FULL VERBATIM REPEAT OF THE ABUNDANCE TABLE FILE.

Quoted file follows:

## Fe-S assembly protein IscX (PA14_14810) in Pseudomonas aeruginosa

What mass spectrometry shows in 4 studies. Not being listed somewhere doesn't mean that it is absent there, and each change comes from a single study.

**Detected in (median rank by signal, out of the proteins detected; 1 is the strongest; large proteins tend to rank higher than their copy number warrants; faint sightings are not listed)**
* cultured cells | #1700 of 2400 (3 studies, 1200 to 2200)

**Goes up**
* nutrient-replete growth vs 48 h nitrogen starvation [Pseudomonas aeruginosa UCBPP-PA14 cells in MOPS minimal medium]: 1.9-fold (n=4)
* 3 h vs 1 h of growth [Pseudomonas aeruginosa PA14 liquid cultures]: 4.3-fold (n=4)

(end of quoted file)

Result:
## Fe-S assembly protein IscX (PA14_14810) in Pseudomonas aeruginosa

What mass spectrometry shows in 4 studies. Not being listed somewhere doesn't mean that it is absent there, and each change comes from a single study.

**Detected in (median rank by signal, out of the proteins detected; 1 is the strongest; large proteins tend to rank higher than their copy number warrants; faint sightings are not listed)**
* cultured cells | #1700 of 2400 (3 studies, 1200 to 2200)

**Goes up**
* nutrient-replete growth vs 48 h nitrogen starvation [Pseudomonas aeruginosa UCBPP-PA14 cells in MOPS minimal medium]: 1.9-fold (n=4)
* 3 h vs 1 h of growth [Pseudomonas aeruginosa PA14 liquid cultures]: 4.3-fold (n=4)